Networking & Putting Yourself Out There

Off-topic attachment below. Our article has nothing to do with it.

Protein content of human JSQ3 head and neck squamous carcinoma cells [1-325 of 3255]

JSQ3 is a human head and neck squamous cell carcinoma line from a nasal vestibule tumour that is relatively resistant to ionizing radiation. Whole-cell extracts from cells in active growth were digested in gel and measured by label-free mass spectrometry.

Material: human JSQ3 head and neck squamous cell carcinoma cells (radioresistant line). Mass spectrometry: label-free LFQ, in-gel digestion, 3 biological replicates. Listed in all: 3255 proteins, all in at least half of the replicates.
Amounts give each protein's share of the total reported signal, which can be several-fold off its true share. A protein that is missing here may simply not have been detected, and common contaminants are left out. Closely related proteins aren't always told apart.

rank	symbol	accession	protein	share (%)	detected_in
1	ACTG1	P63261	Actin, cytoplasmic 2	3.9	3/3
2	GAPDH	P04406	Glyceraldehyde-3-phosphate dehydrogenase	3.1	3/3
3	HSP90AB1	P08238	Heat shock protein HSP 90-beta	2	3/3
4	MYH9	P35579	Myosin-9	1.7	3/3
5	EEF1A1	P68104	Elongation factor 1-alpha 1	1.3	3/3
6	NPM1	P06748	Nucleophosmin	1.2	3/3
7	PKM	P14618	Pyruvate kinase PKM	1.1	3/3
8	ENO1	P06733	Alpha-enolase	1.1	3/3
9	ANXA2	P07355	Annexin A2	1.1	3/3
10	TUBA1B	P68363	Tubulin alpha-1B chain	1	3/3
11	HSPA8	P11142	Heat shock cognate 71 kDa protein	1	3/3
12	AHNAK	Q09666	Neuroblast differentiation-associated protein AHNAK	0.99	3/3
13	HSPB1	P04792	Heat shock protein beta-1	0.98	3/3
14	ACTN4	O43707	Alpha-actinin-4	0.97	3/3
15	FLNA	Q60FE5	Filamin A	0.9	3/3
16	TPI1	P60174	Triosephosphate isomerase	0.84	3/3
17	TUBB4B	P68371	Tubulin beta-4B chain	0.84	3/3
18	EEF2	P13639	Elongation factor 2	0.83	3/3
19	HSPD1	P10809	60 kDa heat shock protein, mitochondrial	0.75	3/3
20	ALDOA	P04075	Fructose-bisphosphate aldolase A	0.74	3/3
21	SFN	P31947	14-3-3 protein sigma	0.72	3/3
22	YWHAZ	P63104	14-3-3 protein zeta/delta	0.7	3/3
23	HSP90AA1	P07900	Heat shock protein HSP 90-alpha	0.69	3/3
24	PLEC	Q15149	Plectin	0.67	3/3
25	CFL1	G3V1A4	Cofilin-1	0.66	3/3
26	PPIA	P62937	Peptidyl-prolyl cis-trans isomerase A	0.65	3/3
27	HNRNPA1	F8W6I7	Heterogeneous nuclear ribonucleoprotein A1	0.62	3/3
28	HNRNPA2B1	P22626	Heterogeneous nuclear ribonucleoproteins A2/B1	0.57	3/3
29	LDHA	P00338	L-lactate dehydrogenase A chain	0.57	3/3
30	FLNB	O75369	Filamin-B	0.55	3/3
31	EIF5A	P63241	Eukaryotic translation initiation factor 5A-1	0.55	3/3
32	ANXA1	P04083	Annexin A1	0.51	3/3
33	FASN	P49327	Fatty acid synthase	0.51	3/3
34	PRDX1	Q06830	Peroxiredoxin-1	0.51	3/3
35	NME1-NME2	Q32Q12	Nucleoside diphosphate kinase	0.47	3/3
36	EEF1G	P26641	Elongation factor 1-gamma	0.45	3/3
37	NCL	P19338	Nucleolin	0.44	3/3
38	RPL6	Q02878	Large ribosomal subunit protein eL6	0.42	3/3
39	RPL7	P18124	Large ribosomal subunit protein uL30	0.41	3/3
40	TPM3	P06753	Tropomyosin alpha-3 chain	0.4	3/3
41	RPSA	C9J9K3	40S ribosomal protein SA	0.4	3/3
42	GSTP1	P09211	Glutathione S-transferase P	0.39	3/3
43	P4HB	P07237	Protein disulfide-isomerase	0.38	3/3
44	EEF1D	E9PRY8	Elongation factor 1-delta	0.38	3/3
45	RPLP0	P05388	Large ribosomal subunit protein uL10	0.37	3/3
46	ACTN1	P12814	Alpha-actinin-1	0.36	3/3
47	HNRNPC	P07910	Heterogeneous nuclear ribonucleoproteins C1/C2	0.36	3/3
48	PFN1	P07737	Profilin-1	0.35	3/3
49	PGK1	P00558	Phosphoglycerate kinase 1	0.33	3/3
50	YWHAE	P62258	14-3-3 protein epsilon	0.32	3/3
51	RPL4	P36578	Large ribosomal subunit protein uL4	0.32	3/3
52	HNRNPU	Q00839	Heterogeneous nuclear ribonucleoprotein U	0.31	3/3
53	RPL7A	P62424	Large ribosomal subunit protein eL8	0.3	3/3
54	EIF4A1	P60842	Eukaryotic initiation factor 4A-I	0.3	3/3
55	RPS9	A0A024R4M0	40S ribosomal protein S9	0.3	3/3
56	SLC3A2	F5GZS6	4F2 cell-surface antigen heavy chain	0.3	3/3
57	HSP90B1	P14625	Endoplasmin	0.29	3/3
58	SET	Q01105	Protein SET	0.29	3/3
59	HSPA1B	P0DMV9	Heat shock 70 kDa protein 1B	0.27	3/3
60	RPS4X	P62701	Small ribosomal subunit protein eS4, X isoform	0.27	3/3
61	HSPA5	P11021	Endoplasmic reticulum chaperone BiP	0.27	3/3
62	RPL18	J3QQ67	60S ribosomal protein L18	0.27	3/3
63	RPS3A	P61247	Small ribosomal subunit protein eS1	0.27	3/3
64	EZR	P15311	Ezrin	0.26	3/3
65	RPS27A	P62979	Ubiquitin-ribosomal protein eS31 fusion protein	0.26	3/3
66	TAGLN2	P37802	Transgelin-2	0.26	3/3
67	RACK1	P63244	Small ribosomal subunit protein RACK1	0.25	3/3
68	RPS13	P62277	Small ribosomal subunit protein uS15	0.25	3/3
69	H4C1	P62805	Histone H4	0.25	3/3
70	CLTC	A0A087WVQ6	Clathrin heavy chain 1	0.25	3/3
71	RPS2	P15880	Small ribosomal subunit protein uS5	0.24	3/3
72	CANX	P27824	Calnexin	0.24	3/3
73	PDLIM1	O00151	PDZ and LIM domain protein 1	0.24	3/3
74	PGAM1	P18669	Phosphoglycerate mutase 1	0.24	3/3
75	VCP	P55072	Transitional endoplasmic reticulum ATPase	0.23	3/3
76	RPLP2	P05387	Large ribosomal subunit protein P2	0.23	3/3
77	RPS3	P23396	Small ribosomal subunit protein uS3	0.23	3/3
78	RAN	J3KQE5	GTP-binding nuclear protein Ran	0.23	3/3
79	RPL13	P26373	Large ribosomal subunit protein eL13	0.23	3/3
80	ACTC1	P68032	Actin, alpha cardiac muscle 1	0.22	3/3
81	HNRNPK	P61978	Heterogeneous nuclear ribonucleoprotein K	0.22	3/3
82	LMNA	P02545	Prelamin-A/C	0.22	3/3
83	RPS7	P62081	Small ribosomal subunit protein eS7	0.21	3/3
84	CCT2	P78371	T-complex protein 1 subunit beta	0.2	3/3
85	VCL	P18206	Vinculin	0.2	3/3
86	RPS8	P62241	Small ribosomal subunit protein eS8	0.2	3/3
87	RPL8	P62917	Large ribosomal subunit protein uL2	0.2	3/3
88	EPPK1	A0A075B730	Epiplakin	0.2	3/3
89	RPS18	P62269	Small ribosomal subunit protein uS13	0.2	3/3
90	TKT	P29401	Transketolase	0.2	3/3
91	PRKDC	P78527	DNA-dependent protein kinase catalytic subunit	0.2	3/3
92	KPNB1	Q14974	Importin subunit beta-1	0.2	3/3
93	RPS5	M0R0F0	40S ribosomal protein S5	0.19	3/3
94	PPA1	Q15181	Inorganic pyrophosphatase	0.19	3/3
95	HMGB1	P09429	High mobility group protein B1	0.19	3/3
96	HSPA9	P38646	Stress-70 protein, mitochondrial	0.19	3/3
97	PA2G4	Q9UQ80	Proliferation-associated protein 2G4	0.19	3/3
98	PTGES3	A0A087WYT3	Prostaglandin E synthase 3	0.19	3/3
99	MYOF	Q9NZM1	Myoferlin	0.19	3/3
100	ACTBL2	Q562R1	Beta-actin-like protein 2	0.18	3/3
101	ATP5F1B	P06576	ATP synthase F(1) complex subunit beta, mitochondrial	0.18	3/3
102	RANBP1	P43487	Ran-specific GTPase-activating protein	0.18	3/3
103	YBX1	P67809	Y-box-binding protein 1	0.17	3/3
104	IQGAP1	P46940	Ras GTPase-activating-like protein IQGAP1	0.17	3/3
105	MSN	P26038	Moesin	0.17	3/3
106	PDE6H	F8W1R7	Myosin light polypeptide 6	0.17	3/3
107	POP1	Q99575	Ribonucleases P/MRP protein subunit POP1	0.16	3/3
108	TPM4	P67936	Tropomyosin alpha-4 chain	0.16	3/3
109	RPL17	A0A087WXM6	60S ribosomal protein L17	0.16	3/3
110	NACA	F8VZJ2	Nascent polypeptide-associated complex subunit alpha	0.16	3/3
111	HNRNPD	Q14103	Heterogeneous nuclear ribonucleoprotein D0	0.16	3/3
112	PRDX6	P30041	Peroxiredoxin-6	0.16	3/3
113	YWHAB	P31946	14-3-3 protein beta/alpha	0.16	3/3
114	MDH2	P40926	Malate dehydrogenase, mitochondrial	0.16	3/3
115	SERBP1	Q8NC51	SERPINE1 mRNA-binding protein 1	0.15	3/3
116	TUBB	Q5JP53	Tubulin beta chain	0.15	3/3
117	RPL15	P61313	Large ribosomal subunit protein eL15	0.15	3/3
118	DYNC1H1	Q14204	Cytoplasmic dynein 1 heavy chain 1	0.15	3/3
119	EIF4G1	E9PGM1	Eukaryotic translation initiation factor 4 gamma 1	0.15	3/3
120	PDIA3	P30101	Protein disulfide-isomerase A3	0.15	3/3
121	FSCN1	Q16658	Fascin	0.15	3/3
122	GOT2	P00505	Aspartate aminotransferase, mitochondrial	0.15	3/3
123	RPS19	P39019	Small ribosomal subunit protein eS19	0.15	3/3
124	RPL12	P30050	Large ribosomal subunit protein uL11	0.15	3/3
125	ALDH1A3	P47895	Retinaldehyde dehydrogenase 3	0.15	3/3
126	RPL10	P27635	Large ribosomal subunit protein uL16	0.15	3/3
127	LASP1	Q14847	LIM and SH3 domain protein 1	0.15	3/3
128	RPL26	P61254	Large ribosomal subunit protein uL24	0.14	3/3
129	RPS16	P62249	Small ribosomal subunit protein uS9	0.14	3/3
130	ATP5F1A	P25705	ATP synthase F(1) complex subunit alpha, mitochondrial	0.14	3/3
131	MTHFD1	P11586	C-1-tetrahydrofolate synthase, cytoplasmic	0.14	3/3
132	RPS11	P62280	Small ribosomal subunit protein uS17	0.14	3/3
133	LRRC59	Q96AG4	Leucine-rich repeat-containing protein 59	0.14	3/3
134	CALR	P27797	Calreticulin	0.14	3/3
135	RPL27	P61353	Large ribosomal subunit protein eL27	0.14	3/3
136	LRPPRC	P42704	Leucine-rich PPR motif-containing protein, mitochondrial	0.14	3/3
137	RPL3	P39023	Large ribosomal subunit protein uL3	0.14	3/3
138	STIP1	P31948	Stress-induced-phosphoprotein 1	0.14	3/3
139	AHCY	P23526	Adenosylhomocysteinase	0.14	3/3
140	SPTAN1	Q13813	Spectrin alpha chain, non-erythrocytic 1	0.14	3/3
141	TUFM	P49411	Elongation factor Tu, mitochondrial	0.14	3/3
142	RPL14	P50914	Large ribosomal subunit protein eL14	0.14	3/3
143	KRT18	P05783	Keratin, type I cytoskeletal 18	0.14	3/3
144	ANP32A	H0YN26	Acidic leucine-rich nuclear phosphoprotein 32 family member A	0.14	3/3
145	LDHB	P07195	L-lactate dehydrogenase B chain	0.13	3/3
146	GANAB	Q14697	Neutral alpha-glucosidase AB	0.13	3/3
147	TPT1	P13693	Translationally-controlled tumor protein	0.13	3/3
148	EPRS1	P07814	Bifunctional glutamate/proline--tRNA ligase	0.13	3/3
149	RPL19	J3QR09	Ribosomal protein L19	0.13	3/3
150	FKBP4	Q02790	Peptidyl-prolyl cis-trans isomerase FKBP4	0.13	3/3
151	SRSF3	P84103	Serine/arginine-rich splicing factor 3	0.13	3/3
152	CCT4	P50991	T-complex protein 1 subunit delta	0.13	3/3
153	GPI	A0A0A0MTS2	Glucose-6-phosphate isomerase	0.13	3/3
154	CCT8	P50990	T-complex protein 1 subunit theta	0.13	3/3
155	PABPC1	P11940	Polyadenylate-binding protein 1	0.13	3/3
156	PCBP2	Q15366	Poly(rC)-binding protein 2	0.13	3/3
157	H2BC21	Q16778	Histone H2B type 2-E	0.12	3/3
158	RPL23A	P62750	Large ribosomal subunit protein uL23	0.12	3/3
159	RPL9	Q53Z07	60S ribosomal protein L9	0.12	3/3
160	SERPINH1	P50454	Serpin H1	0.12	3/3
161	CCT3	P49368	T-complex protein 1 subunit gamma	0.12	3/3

12 Blogging  “Blogging is a great way to show your talents and interests to prospective employers while adding an edge to your resume. If you blog consistently, it shows your dedication, passions, and creativity – all of which are key attributes employers look for in job candidates.” Lauren Conrad, popular blogger, author One of the best ways to get your name out there is by keeping a blog. Think of your blog as somewhere to keep all of the details of your foray into programming – your struggles, triumphs, and everything in between. This chapter will cover the ”why” and give you all the details you need to start blogging right away.  Why You Should be Blogging While there are many benefits to blogging, these are the main ones that will align with your goals of learning to code and getting hired: •Keeping a regular blog can help you track your progress. Imagine working at your dream job several years from now and looking back at the blogs that you are writing now. You are going to be able to look back on your transformation into an awesome engineer detailed step by step. It will also help when you feel down or frustrated; you can look back at all of your progress to remind yourself that you are capable of achieving your goals. •Blogs are a great way to impress future employers by making you stand out and showing that you are serious about your work. Employers will be able to see what you are learning as well as how you are learning it. As more people see your blog, you may also get job offers or interview requests just from employers reading your posts. Another important thing to remember is that employers will look you up online and blogging is a great way to show them the part of you that you want them to see: that you are dedicated, focused, articulate, and able to explain concepts well. •You can get feedback on what you are working on, whether that’s topics you are studying, projects you are building, or concepts you are stuck on. This is a good opportunity to ask for feedback from your audience at the end of your post. Many people have left me comments or sent me emails that were helpful in making me a better programmer. •It is a great way to retain the concepts that you are learning. Quincy Larson of freeCodeCamp.org said, “One of the best ways to reinforce your own learning is to turn around and teach it to someone else, and a technical blog post is an excel- lent way to do that.” •If you want to freelance or get contracting work, blogs are a great way to do that too. People can get to know you – and to some degree trust you – through your blog. You can use your platform to brand yourself as a thought leader which will lead to speaking engagements, podcast interviews, and other opportunities. •Finally, blogs are a great way to feel like part of the community and give back. When I was starting out, nothing made me feel better than comments on my articles and blog posts saying that I had helped someone. So many people put themselves out there with awesome content that helped me while I was learning, and it was nice to be able to help oth- ers who would follow in my footsteps.  Negative Ideas about Blogging Some people have negative perspectives about blogging and writing that prevent them from getting started. Here are a few of them: “No one wants to listen to what I have to say.” “Everything has been said before, how can I contribute something new?” “I’m not the best writer.” Do not listen to your inner critic! Everyone has lots of valuable insights to share, no matter their experience level, and it does not matter if the topic has been written about once or a hundred times before, you can still lend your own unique voice to the discus- sion. You do not have to be a good writer to blog but do make sure to use spelling and grammar checks. Like with coding, devel- oping your writing skills also takes repetition and practice.  What Platform Should You Use? There are three options I recommend for getting started: (1) buy a domain name (e.g. yourname.com), sign up for a hosting service, and install an open source copy of something like WordPress; or (2) sign up for, and use Hashnode which is a developer specific, managed blogging platform. It is important to note that there are pros and cons to both options. Here’s a breakdown: As you can see, hosting it yourself is the more versatile solution. You can customize your own website as much as you want. No one can police what kind of content you post and you always have the option to include ads and affiliate links if you want at any time without worrying about the rules of the platform you are on (they can always change the rules at any time). If you want to host the blog yourself, I recommend using WordPress or Ghost, they are both easy to setup and use and have robust ecosystems. Personally, I used to use WordPress on the Bluehost hosting platform for my blog, but switched to hosting Ghost on Digital Ocean over a year ago because I love the interface and speed. Either option will allow you to have your own name in your domain – like mine, gwenfaraday.com – which makes you look more serious and professional. I highly recommend purchasing one if you have not already. Hashnode has a beautiful, fully-managed platform specifically made for developer blogs. When you first join, they walk you through a few setup options, prompt you to enter some general information and upload a profile picture, and you are all set to go. Quincy Larsen, the creator of freeCodeCamp recommends the platform, saying, “You can start a blog in just a few seconds using @hashnode and then you can move that to your own domain if you get one later.” I completely agree with that statement, it is so easy and quick to get started. Choose the option that works best for you, as long as you set up your blog as soon as possible. If you want to use a free platform now, you can always move your blog to your own hosting account later. TIP: Blog Analytics Wordpress has lots of plugins to easily see how many people are visiting your site and what they are doing while browsing your articles. This can give you very good insight into what is working and what isn’t. However, do not get down if your analytics num- bers are low; it is completely normal to have almost no visitors for months while you are starting out. I personally used Slimstat Ana- lytics when I had a WordPress blog, but there are plenty of other options. Hashnode can actually give you a leg up when you are starting out because they will try to promote your posts to their audience with similar interests. For example, if you write a Python article, and add the hashtag #python to it, then people like me who follow that hashtag may see your post in our feeds. Hashnode also has primitive analytics and feedback mechanisms so you can see how well your posts are doing. When you start guest posting your articles (more about this later on in the chapter), some platforms will let you see the analytics for how many of their readers are clicking on your article and how much time they are spending reading it. Check with the platform to see if they can provide you with these details. Getting Started What to Write About Write about yourself and your journey! It doesn’t have to be anything mind-blowing or overdone when you are first starting out. Writing more complicated articles or tutorials can come later. Your first post should be about where you are currently at in your learning, what you are planning to do, and any other relevant details. You want to paint a picture of who you are and where you are coming from for the reader. If you sit down without any dis- tractions, you can easily finish writing this in under fifteen minutes. If you are using WordPress, navigate to ”posts” > ”add new” on the left menu. You will see a main text area where you can enter the title and body for your blog post. On the right-hand side, you will see a bunch of options that expand to let you enter tags, categories, and other information. You do not have to enter anything there yet, but I recommend adding a featured image if you can. For subsequent posts, if you can’t come up with anything to write about, try answering at least one of the following questions and writing a short post about it. •What have you been working on? •What do you want to do with your coding skills? •What struggles have you encountered? •Do you have a date or specific goal in mind for getting hired? •Is there a success story you would like to share?  TIP: Talk about Struggles Without Being Negative To struggle is human, and it makes you relatable. This journey is full of challenges and it is okay to talk about them openly, but don’t be overtly negative in your posts or use your blog as a place to express (or rant) about frustrations you’ve experienced. Saying things like, ”this stinks”, ”I hate doing this”, and ”I’ll never be any good” isn’t a good look for you. That will turn people away from your blog and be harmful when potential employers are reading it. Instead, you can say something like, ”sometimes I start thinking that I will not be good at this, but then I remind myself how far I’ve come and I keep pushing forward” or ”I’m really stuck on ABC and I’m feeling pretty frustrated; I’m going to sleep on it and try XYZ tomorrow.” When to Publish You should aim to publish your blog posts at least one or two times per week. Some people write a new post every day. If that works for you, great. If not, just make a goal to write as often as you can. You do not have to outdo anyone else. It is better to be consistent than burn out. There is no perfect day or time to publish your blog. However, I recommend that you do not publish more than one at a time. If you write multiple posts at once or close together, you may want to use a scheduling feature (WordPress and other platforms have this built in) to publish them on certain dates in the future. This also helps if you have a publishing schedule, like every Monday and Thursday; you can write the posts in advance so you never miss your goal.  Taking it to the next level Writing Articles Short and personally honest blog posts are great for starting out, but where can you take it from there? A great way to reinforce what you are learning is by writing in-depth articles and tutorials. If you just figured something out, why not write about it so you can understand it more deeply and benefit others at the same time? You do not need to be an expert to write tutorials, either. There are people who can learn from your experiences regardless of your skill level. Blogging is also a great way to connect with beginners who may relate to your struggles more than someone who has been coding for many years. Writing tutorials and articles that explain concepts also helps brand you as a thought leader. People who write are not necessarily better than those who do not, but they are perceived by others to be more knowledgeable. The format for this content should include a header, sub-headers, and images, and do your best to be concise. Your audience will be far less likely to read it if there’s nothing but blocks of text for them to scroll through. Here is how I normally approach writing an article: 1.Write a few sentences about the idea and goal of the article. Who is the article intended for and what are they supposed to get out of it? 2.Try to create a catchy title. It should not be clickbait but it should make people want to read the rest of the article. ’How to…’, ’3 Ways to do XYZ’ (lists), and ‘Complete Guide to ABC’ are all good options. An exercise that can help is to look through popular technology blogs like freeCodeCamp news and Hackernoon to see what titles are popular or stand out. 3.Create subheadings for each section of your article as an outline. 4.Write the introduction. This can just be a paragraph or two about what you will cover in the article and for whom the article was written. 5.Skip to the end and write the conclusion. This section should simply be labeled ”Wrap-up” or ”Conclusion”: no need to have anything fancier than that. People may skim through your article before they read the whole thing and it is good to give them a recap at the end. Since I started writing the conclusion before the body, I’ve been able to more clearly focus on the end goal throughout the writing process. 6.Write the body under each sub-header. 7.Ask a question at the end of your post. This will get more people to comment and interact with your article. 8.Read through the whole article at least once to catch any simple spelling or grammar errors. 9.Most importantly, send it to a friend or family member to proofread before you publish it. There is a stark difference in the number of spelling and grammar errors I’ve found in the articles written before versus after I asked someone to double-check my writing. I always use a proofreader for my guest posts now. 10.Publish and share! More about ways to share your content later in the book. For more information about writing good blog posts, see the content for this book at gwenfaraday.com/learn-to-code-book. Guest Posting Once every month or two, you should try to guest post your longer tutorials on a publication like freeCodeCamp, Hackernoon, Dev.to, or Software Engineering Daily that have large communities of people interested in anything programming-related. This is an excellent way to get your name out there and build a following without a lot of extra effort? If you already have a track record of writing on your blog, you can use your previous content as a portfolio in case they ask for links to recent work. Platforms are always eager to post more well-written articles. You should be linking back to your own website and blog from the article to grow your following. Sometimes the platform will have analytics where you can see how many people are reading the article and clicking on the link. These articles can be on any topic. Here are some ideas to get you started: 1.Write about a problem you recently had and how you solved it. 2.Write about how and why you are learning to code – what techniques you are using, etc. 3.Write an explanation of some part of a programming language or a library you have used.  Conclusion Blogging can be a valuable tool for people breaking into the tech industry. Push away the negative thoughts and start writing without delay. People will appreciate your honesty and openness. Start as soon as possible and stick with it! Action Steps:  •Decide where you will house your blog and get it set up. •Write your first post. •Schedule the days/times that you will write and post your blogs every week. •Set reminders and calendar events to keep you on track with your writing. •Send me a link to your blog by tweeting @faradayacademy. I cannot wait to read it!